|Born||12 June 1918
|Died||17 February 2012 (2012-02-18) (aged 93)
Kurt Lehovec (June 12, 1918 – February 17, 2012) was one of the pioneers of the integrated circuit. He innovated the concept of p-n junction isolation used in every circuit element with a guard ring: a reverse-biased p-n junction surrounding the planar periphery of that element. This patent was assigned to Sprague Electric.
Because Lehovec was under salary with Sprague, he was paid only one dollar for this invention.
Lehovec was born June 12, 1918 in Ledvice, in northern Bohemia, of the Czech Republic. He was educated there and went to the US in 1947 under the auspices of Operation Paperclip which allowed scientists and engineers to emigrate. With Carl Accardo and Edward Jamgochian, he explained the first light-emitting diodes citing previous work by Oleg Losev.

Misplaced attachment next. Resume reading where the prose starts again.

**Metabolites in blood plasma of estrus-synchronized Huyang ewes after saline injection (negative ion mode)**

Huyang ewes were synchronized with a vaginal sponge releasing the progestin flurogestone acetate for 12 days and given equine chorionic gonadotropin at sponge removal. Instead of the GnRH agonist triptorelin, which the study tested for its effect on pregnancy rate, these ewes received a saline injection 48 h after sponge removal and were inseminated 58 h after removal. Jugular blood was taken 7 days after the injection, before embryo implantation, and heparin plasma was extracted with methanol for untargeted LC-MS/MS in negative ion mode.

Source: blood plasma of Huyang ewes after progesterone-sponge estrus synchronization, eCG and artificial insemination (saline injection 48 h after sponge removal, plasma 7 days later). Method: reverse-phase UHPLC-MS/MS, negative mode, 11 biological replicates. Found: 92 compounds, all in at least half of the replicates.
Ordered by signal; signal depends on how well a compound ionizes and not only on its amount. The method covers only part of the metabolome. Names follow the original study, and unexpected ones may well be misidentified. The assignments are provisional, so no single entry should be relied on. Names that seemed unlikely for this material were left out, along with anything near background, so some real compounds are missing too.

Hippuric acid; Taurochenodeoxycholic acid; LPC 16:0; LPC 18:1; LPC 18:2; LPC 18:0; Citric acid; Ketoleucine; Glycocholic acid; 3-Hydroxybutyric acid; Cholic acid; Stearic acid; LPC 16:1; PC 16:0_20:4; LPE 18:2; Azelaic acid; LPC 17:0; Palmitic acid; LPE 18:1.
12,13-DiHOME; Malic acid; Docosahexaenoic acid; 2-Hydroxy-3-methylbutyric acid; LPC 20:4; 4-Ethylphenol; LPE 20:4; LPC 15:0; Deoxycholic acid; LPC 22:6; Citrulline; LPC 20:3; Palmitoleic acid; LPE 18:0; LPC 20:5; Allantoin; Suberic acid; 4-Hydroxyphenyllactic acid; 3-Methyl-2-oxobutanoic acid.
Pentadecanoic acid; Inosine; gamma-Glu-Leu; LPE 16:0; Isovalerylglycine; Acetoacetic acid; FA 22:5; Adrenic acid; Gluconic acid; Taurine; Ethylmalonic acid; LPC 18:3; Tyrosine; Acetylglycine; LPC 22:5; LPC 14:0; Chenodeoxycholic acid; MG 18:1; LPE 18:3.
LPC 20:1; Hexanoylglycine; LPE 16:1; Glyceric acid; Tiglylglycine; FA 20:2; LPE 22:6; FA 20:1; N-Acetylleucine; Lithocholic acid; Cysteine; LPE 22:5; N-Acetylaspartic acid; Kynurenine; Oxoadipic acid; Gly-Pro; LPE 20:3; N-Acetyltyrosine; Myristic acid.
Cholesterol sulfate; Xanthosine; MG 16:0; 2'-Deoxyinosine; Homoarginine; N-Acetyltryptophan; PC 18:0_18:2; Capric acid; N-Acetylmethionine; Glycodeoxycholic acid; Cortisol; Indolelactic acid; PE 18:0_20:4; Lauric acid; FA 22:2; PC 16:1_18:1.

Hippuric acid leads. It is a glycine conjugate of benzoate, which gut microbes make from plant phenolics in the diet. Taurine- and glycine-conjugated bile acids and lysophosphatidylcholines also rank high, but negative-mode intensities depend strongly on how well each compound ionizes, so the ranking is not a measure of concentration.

The important case of fast ionic conduction in solid states is one in a surface space-charge layer of ionic crystals. Such conduction was first predicted by K. Lehovec in the paper "Space-charge layer and distribution of lattice defects at the surface of ionic crystals" ( J. Chem. Phys. 1953. V.21. P.1123 -1128). As a space-charge layer has nanometer thickness, the effect is directly related to nanoionics (nanoionics-I). The Lehovec effect forms a basis for a creation of multitude nanostructured fast ion conductors as used in modern portable lithium batteries and fuel cells.
Lehovec was a Professor Emeritus at the University of Southern California in Los Angeles, California, and after retirement from USC Lehovec took to writing poetry. He lived in Southern California until his death in 2012 at the age of 93.